henry and the bible.
"The psalms in the Book of Common Prayer are taken from the Great Bible rather than the King James Bible."
The Book of Common Prayer (and presumably its psalms) would seem to predate the King James Bible. Could this be fixed, or if a subtle point is being made here,mkjik mnjk could it be further explicated? —Preceding unsigned comment added by 220.127.116.11 (talk • contribs) 09:45, 19 February 2007
This article, together with several others on early English Bibles, gave the impression of depending too heavily on the Encyclopedia Britannica of 1911. Some errors seemed to have rippled through from one article to another. The articles in question include those on the Matthew Bible, Jacobus van Meteren, and Early Modern English Bible translations. (The article on the Great Bible is the least affected.)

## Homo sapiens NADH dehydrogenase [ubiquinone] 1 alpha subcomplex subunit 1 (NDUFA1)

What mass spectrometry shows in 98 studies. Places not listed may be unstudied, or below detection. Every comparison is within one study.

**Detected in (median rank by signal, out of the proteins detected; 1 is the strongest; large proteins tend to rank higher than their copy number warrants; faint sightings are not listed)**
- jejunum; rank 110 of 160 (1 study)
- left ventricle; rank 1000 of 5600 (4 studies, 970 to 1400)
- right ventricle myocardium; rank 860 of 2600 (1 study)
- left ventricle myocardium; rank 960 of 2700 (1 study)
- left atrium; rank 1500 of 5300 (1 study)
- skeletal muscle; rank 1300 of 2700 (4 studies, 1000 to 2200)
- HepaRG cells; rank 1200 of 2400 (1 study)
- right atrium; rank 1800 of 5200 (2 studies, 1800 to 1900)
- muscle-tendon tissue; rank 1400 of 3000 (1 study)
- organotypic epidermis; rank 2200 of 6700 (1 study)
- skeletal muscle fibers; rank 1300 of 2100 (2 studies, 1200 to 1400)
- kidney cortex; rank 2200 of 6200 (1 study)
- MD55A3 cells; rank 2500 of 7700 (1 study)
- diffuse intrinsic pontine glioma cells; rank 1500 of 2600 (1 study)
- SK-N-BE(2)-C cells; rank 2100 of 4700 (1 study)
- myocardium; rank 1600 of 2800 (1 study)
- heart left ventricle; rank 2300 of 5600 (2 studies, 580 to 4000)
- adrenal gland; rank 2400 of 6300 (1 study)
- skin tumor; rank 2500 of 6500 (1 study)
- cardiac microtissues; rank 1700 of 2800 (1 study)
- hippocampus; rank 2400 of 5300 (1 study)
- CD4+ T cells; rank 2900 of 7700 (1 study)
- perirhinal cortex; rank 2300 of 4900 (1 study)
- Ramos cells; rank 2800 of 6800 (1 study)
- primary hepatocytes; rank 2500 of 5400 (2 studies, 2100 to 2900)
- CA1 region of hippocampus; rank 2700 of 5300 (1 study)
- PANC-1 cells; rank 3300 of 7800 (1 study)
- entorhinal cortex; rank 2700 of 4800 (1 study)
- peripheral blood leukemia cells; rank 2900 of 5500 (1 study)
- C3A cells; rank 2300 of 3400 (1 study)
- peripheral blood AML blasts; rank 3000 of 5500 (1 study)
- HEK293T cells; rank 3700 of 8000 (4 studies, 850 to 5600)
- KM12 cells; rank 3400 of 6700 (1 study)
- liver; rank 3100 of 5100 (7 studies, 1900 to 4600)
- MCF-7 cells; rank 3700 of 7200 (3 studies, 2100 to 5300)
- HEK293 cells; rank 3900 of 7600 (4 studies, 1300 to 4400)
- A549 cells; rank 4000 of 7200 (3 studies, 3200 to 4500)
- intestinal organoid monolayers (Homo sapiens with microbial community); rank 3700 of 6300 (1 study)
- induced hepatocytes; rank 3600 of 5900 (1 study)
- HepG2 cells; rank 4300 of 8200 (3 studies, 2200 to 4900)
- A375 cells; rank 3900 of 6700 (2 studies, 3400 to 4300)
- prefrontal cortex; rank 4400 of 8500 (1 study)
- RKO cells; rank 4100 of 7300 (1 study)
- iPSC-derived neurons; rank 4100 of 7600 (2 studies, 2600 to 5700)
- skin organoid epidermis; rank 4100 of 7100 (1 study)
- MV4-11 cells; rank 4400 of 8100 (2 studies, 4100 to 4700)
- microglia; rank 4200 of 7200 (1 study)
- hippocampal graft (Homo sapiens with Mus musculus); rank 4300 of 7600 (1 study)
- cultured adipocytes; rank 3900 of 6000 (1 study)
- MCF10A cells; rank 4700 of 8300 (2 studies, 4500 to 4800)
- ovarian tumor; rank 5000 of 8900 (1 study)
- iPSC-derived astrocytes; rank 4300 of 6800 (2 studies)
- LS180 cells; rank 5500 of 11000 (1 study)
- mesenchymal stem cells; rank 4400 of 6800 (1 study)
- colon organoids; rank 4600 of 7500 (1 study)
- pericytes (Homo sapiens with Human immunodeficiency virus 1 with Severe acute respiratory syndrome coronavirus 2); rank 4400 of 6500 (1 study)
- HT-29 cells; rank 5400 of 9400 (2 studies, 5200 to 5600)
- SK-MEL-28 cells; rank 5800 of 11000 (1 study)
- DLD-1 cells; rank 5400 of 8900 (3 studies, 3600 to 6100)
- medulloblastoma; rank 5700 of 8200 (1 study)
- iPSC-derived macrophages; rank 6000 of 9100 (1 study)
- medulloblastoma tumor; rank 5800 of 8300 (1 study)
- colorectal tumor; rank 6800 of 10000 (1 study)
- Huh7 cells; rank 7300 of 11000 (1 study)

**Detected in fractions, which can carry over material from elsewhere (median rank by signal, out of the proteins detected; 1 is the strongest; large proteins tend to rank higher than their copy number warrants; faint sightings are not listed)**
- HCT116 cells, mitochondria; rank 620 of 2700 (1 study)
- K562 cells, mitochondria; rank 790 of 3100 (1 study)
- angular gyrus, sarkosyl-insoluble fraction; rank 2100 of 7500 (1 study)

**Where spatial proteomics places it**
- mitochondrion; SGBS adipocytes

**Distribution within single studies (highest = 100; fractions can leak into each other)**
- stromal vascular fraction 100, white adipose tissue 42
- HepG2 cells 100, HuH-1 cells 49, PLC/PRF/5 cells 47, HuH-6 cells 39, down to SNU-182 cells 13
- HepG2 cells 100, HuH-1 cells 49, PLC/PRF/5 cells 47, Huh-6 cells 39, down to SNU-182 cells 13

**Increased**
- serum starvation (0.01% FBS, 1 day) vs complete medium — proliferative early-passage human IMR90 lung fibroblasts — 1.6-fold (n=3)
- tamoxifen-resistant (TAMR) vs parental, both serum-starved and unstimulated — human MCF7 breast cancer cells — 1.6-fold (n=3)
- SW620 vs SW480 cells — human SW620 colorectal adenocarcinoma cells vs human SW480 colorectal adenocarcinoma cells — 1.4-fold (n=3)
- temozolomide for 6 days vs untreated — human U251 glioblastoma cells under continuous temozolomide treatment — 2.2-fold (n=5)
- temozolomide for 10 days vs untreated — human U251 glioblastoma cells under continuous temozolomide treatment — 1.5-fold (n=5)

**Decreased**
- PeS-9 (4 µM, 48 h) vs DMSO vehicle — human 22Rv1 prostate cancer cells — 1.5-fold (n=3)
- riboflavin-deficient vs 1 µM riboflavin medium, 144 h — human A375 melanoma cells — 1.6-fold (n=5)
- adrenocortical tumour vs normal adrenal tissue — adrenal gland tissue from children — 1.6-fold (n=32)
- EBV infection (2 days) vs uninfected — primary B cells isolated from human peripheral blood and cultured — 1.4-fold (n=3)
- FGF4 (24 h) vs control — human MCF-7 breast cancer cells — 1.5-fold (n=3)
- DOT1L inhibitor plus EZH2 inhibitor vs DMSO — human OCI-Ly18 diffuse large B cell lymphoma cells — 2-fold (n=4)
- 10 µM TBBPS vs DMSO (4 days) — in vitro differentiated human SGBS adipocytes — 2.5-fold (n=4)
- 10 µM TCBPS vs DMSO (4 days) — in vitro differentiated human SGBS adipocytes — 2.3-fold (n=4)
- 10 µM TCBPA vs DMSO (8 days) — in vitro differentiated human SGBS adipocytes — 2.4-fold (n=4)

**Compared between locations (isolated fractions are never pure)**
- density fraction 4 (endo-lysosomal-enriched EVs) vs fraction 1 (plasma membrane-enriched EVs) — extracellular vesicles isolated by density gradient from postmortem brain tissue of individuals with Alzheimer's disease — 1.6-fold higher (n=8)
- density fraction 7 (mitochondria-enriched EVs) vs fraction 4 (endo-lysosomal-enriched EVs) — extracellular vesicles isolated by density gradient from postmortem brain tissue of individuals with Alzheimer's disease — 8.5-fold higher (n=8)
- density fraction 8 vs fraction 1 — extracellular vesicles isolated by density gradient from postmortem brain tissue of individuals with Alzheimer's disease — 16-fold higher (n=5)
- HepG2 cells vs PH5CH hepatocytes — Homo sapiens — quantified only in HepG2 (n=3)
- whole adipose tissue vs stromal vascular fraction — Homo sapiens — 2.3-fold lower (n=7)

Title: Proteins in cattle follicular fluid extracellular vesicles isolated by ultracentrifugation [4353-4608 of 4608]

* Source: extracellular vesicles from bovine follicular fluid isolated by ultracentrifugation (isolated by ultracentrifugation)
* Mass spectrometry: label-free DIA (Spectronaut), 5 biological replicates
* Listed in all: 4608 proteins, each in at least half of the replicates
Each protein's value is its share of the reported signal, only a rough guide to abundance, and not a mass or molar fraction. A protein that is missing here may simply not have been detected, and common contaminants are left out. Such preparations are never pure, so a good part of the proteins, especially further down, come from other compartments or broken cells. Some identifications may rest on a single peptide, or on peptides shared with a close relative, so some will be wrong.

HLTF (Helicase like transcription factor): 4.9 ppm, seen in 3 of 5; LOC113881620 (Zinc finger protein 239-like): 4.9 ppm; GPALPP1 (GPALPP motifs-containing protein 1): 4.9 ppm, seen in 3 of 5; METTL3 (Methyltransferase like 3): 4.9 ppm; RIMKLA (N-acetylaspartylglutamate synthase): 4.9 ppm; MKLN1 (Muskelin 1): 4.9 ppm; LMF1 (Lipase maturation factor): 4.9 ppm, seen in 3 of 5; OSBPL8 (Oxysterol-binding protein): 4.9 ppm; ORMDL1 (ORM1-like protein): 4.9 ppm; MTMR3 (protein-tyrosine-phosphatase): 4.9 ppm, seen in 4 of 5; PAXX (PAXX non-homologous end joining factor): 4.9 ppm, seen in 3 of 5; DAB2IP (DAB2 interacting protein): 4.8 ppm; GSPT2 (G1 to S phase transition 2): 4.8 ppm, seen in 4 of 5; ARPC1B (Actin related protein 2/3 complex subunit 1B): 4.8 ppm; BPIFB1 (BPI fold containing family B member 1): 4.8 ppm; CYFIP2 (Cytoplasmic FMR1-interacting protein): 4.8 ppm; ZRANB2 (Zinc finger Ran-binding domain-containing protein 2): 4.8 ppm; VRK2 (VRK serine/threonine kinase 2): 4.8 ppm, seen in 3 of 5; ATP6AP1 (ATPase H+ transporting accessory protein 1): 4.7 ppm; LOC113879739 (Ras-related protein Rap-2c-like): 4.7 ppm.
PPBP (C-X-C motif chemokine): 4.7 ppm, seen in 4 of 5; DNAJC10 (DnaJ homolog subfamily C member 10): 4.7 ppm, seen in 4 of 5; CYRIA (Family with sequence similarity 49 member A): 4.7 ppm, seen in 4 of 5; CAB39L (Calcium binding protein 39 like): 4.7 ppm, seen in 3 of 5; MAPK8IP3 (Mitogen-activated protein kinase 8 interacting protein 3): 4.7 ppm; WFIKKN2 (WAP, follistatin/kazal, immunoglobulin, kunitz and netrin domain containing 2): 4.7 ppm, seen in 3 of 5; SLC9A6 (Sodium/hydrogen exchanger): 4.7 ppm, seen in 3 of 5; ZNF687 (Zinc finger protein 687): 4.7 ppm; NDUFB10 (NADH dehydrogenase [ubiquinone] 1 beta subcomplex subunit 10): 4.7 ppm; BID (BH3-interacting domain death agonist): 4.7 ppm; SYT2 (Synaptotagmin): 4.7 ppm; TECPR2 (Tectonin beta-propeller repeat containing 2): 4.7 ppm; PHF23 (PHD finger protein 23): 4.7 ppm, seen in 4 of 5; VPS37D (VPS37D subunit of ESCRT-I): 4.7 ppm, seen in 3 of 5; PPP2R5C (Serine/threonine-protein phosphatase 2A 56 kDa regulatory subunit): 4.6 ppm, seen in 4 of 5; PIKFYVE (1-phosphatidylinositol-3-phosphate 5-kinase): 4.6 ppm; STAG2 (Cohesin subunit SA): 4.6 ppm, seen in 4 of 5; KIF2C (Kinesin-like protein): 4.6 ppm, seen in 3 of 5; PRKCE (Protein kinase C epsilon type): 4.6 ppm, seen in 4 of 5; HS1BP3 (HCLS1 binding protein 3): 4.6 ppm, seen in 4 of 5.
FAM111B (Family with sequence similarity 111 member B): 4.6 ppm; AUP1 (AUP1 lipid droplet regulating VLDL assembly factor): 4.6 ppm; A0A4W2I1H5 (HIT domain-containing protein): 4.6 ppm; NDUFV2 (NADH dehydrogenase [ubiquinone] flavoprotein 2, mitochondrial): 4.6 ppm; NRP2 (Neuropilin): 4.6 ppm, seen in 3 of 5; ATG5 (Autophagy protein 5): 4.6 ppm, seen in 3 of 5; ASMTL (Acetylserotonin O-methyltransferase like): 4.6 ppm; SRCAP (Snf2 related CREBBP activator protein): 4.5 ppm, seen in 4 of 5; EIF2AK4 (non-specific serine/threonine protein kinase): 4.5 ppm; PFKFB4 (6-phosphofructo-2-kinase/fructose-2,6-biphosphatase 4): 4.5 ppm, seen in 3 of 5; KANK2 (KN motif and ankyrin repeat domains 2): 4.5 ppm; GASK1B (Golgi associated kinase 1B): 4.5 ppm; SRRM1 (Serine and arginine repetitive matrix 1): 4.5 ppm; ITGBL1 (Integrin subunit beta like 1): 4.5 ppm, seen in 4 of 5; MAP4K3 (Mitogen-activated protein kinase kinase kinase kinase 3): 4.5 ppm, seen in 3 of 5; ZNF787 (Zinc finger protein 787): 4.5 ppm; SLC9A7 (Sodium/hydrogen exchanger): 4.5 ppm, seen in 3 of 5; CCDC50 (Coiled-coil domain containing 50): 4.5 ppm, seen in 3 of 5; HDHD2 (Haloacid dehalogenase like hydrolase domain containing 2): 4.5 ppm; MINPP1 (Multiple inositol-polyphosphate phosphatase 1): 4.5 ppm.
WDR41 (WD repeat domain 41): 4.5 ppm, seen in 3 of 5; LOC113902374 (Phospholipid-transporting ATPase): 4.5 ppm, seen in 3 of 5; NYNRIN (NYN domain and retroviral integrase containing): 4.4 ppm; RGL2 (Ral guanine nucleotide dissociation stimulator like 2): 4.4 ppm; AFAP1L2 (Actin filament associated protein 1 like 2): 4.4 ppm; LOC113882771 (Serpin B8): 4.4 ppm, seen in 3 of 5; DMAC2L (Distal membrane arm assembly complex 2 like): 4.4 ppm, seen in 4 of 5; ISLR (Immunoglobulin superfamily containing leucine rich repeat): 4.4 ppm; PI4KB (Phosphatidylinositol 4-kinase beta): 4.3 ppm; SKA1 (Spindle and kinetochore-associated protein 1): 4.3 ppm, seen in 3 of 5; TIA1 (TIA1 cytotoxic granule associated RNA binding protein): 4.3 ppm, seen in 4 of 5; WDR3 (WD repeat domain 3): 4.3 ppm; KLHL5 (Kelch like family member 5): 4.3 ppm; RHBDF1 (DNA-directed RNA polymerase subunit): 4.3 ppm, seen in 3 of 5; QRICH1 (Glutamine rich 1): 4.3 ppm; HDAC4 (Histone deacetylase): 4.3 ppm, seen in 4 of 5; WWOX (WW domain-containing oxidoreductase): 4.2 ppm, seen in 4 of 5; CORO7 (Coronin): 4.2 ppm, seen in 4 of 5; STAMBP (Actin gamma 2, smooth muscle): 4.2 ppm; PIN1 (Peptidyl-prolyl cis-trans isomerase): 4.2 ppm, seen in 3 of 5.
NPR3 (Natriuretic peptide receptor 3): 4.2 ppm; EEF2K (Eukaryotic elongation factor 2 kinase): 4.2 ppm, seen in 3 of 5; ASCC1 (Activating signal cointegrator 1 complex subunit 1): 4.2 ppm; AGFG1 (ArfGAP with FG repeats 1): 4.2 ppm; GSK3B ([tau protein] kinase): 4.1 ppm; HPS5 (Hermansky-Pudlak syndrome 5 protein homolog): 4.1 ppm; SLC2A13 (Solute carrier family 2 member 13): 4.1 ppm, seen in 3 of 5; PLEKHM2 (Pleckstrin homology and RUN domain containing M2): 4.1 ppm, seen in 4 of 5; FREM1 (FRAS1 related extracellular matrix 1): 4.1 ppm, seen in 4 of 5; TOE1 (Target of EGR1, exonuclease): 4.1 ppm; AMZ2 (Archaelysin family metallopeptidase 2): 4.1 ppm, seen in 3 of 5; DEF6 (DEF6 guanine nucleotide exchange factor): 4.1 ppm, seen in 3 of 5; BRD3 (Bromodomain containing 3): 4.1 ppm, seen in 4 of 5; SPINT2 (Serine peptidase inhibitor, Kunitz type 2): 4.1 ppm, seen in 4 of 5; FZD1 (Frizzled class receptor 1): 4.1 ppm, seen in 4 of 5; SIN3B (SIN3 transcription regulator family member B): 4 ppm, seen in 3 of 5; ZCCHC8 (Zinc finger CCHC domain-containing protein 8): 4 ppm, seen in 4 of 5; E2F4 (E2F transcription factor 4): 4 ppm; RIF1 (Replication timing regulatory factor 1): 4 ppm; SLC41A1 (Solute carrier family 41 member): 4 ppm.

There has been a lot of Bible research since 1911. A more reliable starting point for research in this area is Herbert's extremely detailed and careful Historical Catalogue of Printed Editions of the English Bible 1525–1961, dating from 1968. I have therefore edited the articles in question so that they at least no longer contradict Herbert, although they still contain unsourced material that is not supported by Herbert. Also it was necessary to create an article on the Coverdale Bible of 1535.
from chloe kent.
The King was becoming impatient with the slow progress, especially in view of his conviction that the Pilgrimage of Grace had been substantially exacerbated due to the rebels' exploitation of popular religious ignorance. With the bishops showing no signs of completing their task, Cromwell gave official approval to the Matthew Bible as an interim measure in 1537, the year of its publication under the pseudonym "Thomas Matthew". The Matthew Bible combined the New Testament of William Tyndale, and as much of the Old Testament as Tyndale had been able to translate before being put to death the prior year for "heresy."